Student Stories

Play the Networking Game, But Play it Your Way

This is a guest post by Gabriela Szewcow for InternMatch’s Student Stories. If you’re interested in getting involved with Student Stories, learn more here.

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When I graduated from college a little over a year ago, I was resistant to the idea of networking.

Sure, I knew how to do it and I knew it had to be done. But it made me uncomfortable. Why had I worked so hard and been so involved if none of it would matter unless I knew someone who knew someone? Eventually, I got over this notion and realized that I simply had to play the networking game. It didn’t happen right away, but I eventually got to play it my way, and this is how it happened.

I finished up classes a semester early, but hung around to spend time with friends and make some money while applying for jobs. I had a few freelance jobs, but I spent most of my days nannying for a nice couple who adopted two young girls from Guatemala. We spent our days eating snacks, doing Spanish homework and watching lots of My Little Pony. Over time, I discovered that their father Mark was the VP of a PR Agency in the area. He offered to look over my resume and cover letter and to connect me with people he knew in the communications industry. He was extremely helpful and I will forever be grateful for the time he took to help me out. One day, he off-handedly mentioned that the President of my university had a brother who was the CEO of a great agency in New York City. Mark mentioned that I should talk to President Lambert about his brother. I thought, “Sure, Mark, let me just drop a line to the President of my school.” But that’s exactly what I did.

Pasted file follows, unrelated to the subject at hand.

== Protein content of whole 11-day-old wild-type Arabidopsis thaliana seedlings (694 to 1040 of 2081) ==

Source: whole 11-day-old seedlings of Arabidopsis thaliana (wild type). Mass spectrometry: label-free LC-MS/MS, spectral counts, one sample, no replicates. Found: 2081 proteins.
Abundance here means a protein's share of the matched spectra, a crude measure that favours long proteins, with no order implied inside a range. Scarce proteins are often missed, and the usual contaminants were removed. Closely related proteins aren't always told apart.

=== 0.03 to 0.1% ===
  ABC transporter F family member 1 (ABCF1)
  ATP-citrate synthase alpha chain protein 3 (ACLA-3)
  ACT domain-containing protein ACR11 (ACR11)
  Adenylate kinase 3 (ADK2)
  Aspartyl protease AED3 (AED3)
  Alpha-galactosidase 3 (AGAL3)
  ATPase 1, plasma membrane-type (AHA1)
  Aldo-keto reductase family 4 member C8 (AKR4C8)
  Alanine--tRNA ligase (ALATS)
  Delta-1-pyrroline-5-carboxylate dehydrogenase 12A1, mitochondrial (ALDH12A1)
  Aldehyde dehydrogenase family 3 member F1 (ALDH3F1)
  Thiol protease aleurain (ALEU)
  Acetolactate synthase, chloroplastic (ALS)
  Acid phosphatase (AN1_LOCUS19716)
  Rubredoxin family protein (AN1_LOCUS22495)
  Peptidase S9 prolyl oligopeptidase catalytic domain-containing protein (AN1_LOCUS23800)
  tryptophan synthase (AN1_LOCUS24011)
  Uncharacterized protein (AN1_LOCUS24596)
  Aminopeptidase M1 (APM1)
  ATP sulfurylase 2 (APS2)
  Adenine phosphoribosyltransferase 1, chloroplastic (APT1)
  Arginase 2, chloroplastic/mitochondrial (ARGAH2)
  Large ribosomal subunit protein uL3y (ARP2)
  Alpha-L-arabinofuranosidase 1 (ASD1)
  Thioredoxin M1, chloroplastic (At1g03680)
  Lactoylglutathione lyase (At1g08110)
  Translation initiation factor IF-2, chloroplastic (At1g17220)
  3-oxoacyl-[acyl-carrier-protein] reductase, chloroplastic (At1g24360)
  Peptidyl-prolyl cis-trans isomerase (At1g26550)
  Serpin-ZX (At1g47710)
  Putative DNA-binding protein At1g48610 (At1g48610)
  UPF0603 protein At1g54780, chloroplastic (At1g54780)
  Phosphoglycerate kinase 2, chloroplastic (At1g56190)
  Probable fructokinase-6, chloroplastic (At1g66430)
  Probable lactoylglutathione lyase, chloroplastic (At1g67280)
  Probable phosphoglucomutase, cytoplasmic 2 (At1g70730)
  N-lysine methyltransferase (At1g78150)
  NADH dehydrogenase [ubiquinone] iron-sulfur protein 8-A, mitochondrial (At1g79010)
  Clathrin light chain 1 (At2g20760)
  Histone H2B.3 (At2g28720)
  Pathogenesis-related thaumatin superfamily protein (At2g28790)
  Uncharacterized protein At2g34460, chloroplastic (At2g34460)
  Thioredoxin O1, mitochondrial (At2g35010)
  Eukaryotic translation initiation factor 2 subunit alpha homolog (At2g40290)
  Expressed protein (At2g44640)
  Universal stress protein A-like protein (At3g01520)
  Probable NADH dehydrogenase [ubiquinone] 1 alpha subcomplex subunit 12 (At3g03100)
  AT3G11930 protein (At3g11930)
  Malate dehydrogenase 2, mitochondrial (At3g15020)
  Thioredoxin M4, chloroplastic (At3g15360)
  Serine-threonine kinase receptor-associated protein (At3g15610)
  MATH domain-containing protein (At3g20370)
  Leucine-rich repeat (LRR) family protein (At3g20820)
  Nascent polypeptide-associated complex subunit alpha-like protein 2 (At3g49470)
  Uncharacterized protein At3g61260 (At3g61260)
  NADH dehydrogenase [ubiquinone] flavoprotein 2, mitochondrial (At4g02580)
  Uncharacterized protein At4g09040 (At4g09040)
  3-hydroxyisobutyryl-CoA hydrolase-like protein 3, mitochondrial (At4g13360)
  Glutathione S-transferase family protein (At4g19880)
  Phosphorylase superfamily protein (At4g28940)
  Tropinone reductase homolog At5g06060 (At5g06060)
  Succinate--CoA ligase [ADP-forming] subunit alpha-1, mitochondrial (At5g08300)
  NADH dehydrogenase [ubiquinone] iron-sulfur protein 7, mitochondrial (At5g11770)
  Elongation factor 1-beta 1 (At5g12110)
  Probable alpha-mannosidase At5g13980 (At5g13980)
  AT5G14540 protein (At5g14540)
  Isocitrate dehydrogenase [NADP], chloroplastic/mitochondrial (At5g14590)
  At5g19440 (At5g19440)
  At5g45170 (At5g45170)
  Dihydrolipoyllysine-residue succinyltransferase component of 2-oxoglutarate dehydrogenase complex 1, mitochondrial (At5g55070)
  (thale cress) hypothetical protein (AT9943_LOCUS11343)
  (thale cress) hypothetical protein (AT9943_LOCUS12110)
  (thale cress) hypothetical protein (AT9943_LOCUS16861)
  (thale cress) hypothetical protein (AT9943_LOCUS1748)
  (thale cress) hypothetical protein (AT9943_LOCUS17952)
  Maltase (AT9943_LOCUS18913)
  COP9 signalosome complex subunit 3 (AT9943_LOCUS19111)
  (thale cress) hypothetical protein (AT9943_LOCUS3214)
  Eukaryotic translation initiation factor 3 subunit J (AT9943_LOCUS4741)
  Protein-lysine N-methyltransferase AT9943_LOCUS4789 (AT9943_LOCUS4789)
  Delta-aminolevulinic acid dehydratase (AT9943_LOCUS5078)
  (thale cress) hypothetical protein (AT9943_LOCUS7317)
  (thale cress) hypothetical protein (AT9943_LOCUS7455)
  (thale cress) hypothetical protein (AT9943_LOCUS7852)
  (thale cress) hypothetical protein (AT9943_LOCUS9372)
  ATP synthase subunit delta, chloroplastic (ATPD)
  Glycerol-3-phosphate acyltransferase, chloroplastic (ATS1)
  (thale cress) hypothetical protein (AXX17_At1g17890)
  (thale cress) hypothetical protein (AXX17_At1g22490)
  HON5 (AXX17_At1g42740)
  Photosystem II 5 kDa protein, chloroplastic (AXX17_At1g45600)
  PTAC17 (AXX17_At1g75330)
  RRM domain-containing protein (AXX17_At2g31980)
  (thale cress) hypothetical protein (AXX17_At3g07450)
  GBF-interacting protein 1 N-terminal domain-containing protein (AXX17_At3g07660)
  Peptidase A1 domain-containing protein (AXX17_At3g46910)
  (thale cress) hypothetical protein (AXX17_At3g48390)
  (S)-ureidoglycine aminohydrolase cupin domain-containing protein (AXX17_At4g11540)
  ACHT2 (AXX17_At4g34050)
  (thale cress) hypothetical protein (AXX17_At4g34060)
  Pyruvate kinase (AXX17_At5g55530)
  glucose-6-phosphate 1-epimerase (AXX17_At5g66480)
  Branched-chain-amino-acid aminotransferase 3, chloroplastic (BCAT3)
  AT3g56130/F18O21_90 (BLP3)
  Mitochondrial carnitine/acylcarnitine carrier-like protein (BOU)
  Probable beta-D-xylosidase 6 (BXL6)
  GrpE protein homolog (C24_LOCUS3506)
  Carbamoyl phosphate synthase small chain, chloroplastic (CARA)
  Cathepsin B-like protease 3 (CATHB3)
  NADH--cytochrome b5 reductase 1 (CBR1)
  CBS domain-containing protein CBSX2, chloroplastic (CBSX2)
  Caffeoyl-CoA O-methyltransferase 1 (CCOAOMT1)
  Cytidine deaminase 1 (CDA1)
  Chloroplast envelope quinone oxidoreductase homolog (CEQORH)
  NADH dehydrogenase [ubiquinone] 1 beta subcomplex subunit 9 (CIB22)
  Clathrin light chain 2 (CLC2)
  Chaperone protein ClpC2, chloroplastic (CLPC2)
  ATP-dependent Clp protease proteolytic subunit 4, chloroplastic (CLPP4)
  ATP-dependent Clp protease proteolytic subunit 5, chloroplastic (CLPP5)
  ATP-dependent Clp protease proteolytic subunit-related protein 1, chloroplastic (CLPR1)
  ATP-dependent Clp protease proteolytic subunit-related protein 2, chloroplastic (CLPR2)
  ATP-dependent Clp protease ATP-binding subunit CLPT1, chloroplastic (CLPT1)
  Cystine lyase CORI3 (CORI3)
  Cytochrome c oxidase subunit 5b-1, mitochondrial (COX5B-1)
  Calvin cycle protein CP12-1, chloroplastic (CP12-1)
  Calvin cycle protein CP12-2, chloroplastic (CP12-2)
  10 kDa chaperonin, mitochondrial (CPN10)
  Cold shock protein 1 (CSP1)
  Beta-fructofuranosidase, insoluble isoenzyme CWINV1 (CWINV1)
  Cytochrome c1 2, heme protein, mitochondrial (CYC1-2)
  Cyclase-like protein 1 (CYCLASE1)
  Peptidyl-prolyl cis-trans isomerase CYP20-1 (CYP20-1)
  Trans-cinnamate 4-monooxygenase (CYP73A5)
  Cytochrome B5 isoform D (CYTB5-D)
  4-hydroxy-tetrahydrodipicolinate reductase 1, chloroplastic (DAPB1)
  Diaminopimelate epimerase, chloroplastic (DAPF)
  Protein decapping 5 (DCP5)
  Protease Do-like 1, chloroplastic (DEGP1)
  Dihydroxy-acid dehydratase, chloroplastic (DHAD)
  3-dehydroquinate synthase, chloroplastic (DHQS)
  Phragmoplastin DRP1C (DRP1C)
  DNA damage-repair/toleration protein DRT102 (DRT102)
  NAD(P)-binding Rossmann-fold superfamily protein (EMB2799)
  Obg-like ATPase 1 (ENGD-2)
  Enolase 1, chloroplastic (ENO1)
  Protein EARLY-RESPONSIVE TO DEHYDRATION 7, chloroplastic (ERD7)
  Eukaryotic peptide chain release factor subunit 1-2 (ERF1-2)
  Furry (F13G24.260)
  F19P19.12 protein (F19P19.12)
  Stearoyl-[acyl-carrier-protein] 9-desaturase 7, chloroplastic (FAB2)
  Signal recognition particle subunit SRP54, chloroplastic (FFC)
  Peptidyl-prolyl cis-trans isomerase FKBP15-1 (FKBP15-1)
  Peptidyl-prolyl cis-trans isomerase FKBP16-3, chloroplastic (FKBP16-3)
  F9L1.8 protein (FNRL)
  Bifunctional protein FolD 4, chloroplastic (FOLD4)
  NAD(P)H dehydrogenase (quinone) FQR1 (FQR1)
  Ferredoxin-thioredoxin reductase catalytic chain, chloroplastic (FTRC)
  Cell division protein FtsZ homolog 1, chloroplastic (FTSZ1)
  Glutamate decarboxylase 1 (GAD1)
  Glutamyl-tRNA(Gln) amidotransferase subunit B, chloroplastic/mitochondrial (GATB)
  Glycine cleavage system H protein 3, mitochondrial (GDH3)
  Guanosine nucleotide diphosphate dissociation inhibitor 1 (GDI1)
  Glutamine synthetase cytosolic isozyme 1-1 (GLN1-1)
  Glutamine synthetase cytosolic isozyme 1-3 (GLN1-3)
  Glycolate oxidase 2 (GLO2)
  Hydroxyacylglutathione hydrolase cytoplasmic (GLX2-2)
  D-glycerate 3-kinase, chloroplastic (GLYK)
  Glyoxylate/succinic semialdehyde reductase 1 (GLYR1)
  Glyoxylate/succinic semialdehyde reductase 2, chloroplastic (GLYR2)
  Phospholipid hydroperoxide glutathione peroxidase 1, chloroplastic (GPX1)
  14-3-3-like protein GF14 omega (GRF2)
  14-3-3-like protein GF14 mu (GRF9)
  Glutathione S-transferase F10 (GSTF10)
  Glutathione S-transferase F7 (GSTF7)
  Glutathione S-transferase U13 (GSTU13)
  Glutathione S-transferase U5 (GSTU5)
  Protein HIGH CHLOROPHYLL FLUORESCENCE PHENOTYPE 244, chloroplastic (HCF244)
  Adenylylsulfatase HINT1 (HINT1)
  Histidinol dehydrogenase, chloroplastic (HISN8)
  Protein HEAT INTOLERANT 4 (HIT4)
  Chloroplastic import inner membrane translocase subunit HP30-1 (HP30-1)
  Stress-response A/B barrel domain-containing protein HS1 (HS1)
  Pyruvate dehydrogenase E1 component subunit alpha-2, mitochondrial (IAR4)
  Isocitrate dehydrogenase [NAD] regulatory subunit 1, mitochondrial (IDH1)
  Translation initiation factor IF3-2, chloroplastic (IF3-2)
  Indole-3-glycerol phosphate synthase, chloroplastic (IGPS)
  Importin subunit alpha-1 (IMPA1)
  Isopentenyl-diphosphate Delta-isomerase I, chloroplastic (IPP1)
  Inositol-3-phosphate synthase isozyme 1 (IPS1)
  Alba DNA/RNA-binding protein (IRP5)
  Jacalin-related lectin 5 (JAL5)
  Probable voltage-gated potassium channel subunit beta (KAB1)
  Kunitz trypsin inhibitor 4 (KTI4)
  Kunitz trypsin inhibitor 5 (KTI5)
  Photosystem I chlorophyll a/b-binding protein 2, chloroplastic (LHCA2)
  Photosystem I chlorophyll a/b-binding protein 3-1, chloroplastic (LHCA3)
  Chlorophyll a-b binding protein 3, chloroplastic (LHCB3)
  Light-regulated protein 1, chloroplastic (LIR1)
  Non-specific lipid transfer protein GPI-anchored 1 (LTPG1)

At a small event a few weeks before graduation, I found myself in a circle of a few students, chatting with President Lambert about studying abroad. I seized the opportunity to talk to him about his brother and his agency, and followed up a few days later with an email. The President was instantly responsive, and even provided me with his brother’s contact information. I set up an informational phone call with President Lambert’s brother, Luke. At that time, I had no idea what I was talking about. I’m sure I asked him naive and juvenile questions on the phone, because I was so shocked that the CEO had taken the time to speak with me on the phone.

After a writing test, a handful of interviews and lots of nagging phone calls and emails, I am now employed at that agency as a Junior Account Executive in New York City. Come June, I will have been here for one year. Moving to New York is a story in and of itself, and I’m so grateful for the people who have made the move possible. I would not have moved here without the security of a job, and that wouldn’t have been possible without the help of Mark, President Lambert and Luke. I’m still blown away that three busy guys took the time to help me in my search for a career.

Networking can be uncomfortable if you aren’t willing to sell yourself and ask for help. It’s not a fun or easy game to play, unless you bend the rules a little bit and make it work your way.

About the Author:

Gabriela graduated from Elon University in 2013, where she studied Print and Online Journalism. Today, she resides in Brooklyn, New York and works in Midtown, Manhattan at a PR Agency. You can follow her on Twitter.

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  • Chris D

    Good article. Always makes sense to leverage contacts. Some people are more comfortable than others, but I think your approach balances it out without feeling like you sold your soul to the “networking devil”.